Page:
The rules for babies change so quickly. When my oldest were babies there was no doubt about should I feed my baby cereal. I automatically bought the box of rice cereal when they were 4 months old with no question in my mind.
Now the rules have changed. The experts now say that we don’t need to automatically start with the iron fortified cereals. That, in fact, starting with real food is showing a lot of benefits in the long-term of our children’s diets and the foundation of their eating habits.
When to Start Solids
The quick answer is when your baby is between 4 and 6 months old and also shows signs of readiness.
The signs of readiness for solids are:
- Sitting with support – can your baby handle being seated in a high chair?
- Good head and neck control – can they hold their head up and lean their head forwards towards a spoon?
- Leaning forward and opening mouth when introducing foods on a spoon and leaning back or turning away when uninterested.
- Ability to move the food from the spoon to the back of their mouth to swallow.
If your baby is unable to do these movements then wait a couple of weeks and try again.
How to Introduce New Foods:
Start with non-allergy foods such as meat, sweet potatoes, applesauce and bananas. Wait 3 to 5 days before introducing each new food in order to determine if your child has any bad reactions to the new food.
I had my first real issue with my daughter when I started introducing baby food to her diet. We had known from the first week of her being born that there was something wrong with her eating habits. We even took her to a feeding therapist because she would not drink more than a half ounce of formula or milk at a time. Everyone had lots of opinions and I had even changed her to a formula that was free of all allergens in case her problems were due to an allergy (side note…it smelled so bad, I was sad she never had that great baby smell). When we introduced sweet potatoes she immediately had a rash. This was the start of us knowing that she had an allergy.
What Baby Foods Do I Introduce First:
The AAP recommends the following foods with the least amount of allergic reactions.
Meat, sweet potatoes, squash, applesauce, bananas, peaches and pears are all on the list of first foods.
Now the evidence is showing that we should go ahead and introduce foods with a higher allergy risk before the 1 year age mark. Eggs, peanuts, dairy, soy and fish can all be introduced in a baby-safe (soft) method. Speak to your pediatrician if you have any allergy history in your family or a baby with eczema as they will have a higher likelihood of food allergies so please have your pediatrician supervise the introduction of foods.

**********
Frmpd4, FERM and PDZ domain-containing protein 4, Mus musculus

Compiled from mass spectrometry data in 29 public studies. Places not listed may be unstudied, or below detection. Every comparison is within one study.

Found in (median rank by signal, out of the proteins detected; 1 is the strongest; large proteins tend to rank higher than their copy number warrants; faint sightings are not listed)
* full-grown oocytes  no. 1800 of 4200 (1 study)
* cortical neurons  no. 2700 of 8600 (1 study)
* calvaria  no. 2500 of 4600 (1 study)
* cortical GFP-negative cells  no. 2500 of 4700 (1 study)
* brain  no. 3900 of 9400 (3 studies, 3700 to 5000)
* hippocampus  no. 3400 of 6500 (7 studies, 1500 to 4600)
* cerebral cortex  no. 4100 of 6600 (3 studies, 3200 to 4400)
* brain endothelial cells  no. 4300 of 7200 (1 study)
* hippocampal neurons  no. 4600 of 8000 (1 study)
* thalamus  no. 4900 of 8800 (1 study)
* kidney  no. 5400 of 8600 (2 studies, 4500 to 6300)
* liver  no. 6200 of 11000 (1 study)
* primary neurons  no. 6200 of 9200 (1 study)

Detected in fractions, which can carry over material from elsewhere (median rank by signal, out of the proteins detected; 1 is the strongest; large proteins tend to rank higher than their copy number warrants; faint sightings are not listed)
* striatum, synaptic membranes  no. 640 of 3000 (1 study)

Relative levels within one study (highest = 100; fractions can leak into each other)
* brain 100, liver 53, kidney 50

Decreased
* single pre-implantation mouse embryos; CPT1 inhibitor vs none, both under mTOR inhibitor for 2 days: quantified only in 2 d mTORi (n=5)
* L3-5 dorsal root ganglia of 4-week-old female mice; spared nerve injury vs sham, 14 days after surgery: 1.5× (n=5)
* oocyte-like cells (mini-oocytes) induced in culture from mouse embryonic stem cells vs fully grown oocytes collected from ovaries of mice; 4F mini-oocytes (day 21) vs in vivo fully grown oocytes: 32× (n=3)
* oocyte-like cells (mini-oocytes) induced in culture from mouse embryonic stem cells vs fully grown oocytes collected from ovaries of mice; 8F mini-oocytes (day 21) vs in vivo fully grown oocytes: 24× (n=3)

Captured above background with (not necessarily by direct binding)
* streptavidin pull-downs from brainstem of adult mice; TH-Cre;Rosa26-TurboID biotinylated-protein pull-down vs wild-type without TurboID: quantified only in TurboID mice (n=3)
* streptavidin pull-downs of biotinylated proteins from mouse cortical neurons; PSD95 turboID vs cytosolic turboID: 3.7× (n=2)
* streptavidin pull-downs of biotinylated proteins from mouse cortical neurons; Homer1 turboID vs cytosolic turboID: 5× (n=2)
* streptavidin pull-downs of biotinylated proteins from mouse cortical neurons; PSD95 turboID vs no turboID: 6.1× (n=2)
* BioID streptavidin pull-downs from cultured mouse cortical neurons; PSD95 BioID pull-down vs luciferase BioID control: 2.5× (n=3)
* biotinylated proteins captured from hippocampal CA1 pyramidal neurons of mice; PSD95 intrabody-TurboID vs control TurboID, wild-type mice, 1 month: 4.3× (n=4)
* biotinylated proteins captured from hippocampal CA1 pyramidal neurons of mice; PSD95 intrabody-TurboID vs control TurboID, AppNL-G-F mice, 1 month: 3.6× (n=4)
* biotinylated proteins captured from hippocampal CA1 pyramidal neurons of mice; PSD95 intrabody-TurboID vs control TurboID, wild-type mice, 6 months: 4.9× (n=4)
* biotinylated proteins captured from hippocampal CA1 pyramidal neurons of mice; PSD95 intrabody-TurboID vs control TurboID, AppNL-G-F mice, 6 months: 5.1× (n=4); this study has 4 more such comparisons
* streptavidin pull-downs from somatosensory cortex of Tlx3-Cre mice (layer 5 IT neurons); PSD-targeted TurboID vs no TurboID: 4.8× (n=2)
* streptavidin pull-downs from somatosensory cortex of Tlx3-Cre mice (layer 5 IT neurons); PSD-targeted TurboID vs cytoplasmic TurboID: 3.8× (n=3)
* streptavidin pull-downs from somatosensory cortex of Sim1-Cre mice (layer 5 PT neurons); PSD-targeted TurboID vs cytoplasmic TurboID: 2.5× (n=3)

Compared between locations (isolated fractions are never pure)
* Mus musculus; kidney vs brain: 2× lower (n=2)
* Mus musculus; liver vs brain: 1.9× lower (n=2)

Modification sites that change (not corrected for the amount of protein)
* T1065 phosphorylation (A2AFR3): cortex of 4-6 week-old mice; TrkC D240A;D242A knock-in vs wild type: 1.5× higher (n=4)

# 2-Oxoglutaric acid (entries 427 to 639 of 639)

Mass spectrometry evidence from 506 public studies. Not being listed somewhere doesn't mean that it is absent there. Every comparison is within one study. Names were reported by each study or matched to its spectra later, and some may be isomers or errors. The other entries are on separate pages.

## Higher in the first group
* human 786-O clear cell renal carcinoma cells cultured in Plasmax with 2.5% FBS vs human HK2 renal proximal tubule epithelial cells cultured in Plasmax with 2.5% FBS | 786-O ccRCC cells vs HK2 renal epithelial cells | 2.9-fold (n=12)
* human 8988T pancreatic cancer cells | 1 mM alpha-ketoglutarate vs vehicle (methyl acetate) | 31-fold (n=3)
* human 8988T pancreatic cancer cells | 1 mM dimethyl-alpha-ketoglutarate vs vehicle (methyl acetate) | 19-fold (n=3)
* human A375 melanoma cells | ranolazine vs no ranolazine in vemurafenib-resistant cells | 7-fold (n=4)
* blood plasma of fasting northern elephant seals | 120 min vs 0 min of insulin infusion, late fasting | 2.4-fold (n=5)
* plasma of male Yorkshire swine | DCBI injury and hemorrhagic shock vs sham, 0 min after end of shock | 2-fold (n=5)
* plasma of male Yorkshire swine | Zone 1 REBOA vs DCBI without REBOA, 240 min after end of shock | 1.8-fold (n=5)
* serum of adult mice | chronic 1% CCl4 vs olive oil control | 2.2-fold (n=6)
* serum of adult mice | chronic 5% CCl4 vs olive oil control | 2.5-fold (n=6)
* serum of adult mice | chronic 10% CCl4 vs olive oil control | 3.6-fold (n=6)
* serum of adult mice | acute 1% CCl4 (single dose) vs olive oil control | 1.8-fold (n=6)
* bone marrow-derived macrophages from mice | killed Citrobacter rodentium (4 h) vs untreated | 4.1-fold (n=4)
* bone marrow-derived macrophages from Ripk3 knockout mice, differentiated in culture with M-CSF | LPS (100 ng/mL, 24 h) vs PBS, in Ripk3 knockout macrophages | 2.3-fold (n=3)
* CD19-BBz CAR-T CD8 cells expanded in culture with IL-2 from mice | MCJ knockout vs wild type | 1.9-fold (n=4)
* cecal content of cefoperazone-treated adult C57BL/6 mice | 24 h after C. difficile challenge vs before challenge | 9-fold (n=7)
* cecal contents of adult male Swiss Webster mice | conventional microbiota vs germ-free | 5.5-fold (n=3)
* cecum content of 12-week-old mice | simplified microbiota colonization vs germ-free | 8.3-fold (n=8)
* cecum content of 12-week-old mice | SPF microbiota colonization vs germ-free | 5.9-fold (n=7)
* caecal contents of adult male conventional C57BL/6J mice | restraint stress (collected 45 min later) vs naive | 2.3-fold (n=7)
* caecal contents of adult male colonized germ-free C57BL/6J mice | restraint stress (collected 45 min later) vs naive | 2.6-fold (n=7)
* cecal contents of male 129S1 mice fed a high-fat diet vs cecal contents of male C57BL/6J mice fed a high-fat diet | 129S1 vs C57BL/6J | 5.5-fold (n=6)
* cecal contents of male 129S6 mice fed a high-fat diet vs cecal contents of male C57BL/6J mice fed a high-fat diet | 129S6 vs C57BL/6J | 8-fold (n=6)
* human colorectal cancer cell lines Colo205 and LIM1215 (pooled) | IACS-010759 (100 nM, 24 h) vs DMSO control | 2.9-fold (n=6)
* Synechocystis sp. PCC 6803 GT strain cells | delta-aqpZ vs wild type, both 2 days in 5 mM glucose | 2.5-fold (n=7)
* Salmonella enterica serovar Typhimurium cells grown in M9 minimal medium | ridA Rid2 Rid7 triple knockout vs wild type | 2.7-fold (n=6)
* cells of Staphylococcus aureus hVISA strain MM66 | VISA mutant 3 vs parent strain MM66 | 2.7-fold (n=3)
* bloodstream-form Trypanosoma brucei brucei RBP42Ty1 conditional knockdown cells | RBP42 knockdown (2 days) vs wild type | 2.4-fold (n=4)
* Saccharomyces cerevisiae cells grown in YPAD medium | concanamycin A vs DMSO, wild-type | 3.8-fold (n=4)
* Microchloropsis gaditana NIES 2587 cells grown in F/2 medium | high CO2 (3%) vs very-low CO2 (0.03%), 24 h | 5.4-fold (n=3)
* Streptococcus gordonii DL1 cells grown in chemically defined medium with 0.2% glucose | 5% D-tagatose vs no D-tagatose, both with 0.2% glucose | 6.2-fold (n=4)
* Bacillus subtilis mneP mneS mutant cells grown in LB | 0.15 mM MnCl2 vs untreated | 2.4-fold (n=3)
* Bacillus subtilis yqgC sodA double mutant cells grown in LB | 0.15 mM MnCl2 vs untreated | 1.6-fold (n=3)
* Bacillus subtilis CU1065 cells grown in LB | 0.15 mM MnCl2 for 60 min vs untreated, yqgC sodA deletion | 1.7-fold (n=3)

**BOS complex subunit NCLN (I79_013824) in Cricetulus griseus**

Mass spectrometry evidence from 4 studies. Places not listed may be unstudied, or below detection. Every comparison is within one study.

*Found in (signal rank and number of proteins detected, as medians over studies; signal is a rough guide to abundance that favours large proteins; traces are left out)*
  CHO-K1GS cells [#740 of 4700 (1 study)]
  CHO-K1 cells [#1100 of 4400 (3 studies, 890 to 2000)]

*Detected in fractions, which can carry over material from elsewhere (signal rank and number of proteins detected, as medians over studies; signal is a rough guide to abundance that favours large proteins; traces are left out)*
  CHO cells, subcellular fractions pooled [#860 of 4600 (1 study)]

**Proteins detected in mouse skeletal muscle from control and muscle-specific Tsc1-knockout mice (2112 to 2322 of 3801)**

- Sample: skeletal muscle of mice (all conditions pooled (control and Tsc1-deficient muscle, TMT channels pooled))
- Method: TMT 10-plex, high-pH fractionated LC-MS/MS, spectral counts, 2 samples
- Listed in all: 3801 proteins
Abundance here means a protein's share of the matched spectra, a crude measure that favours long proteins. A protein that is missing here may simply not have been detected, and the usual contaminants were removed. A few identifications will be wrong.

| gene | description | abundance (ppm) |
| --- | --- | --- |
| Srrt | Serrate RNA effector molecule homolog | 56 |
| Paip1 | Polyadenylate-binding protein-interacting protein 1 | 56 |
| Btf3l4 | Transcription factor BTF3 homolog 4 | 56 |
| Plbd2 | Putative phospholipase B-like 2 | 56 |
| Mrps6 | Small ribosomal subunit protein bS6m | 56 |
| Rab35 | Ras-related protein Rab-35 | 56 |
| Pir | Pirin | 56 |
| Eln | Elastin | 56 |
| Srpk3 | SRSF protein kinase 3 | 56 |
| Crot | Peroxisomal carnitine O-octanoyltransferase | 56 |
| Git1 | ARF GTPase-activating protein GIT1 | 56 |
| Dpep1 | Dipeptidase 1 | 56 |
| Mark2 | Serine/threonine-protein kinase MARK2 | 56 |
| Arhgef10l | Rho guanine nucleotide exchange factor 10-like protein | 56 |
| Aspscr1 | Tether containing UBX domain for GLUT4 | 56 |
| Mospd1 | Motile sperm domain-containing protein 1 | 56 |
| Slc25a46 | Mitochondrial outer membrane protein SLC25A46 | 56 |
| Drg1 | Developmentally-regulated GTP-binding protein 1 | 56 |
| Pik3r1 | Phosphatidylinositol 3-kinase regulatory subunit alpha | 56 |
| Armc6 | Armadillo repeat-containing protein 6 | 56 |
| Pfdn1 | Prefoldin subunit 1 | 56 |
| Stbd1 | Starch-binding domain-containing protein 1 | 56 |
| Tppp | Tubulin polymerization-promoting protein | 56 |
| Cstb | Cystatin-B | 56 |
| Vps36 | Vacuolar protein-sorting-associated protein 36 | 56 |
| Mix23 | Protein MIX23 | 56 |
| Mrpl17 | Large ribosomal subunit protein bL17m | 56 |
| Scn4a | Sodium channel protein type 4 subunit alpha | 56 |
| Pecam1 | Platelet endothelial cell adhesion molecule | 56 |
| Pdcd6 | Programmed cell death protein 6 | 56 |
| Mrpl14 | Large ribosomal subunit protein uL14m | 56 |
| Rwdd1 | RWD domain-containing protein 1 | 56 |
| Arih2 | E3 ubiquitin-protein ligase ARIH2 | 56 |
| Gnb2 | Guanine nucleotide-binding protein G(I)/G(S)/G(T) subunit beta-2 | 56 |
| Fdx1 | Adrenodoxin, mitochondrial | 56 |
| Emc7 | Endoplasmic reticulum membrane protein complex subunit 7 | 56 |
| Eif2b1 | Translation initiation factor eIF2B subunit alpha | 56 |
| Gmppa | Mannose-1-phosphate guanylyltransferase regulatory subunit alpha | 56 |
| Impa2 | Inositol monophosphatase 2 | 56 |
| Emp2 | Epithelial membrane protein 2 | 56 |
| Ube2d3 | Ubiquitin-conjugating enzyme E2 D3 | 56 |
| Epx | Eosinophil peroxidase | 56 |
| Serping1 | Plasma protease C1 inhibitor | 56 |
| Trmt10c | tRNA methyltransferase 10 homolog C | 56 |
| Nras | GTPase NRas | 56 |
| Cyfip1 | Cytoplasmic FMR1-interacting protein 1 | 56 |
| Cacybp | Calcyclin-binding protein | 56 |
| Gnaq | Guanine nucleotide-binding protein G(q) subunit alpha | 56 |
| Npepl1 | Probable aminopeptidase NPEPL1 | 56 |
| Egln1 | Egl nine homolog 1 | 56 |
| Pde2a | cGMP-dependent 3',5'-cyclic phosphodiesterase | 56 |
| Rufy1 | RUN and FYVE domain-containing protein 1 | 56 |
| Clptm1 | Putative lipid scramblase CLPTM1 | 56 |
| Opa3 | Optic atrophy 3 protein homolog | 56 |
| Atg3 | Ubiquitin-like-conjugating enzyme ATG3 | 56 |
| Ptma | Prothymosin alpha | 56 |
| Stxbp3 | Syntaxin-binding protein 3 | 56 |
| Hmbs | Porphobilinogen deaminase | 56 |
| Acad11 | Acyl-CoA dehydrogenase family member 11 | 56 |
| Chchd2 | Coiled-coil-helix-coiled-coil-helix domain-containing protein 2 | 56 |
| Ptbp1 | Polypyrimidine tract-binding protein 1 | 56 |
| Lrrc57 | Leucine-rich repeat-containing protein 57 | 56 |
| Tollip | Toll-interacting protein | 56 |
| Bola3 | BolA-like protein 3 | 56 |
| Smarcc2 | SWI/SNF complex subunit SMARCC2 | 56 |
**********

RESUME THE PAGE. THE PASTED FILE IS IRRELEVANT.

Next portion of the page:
Notice that none of the foods mentioned include cereals.
Why Do We Use Cereals?
There are 2 reasons.
- The idea was to introduce bland foods and babies were less likely to dislike the taste. Now research shows that babies that are breastfed have already been able to taste the different flavors that the mother has eaten.
- Past research showed that babies that were fed cows milk based formulas or were breastfed became low in iron at around 6 months old. The AAP started recommending iron supplements at 4-6 months old. Iron was added to cereals as a way to increase iron in a babies diet. Therefore pediatricians recommend cereals as a way to get the recommended amount of iron. Here is an article on KellyMom that discusses if iron supplementation is necessary. It is still a controversial topic and new research is being done.
Other Ways to Get Iron In Your Babies Diet
While it is becoming controversial on how much iron a baby should have in their diet there will always be a small amount needed.
Foods high in iron
winter squash, sweet potatoes, meat, prune juice, mushrooms, spinach, grains and dried beans.
Research is changing the way we introduce new foods to babies. There has recently been a change in introducing peanuts and eggs to babies (see AAP) and soon there may be a change with iron supplements. Overall my thoughts are that introducing real foods instead of cereals is a good choice because that is how humans have introduced babies to foods for thousands of years. Isn’t it funny how things always come around in full circle.
If you want to go even further with this subject a great article is by The Food Renegade.
As always, ask your pediatrician for any feeding advice.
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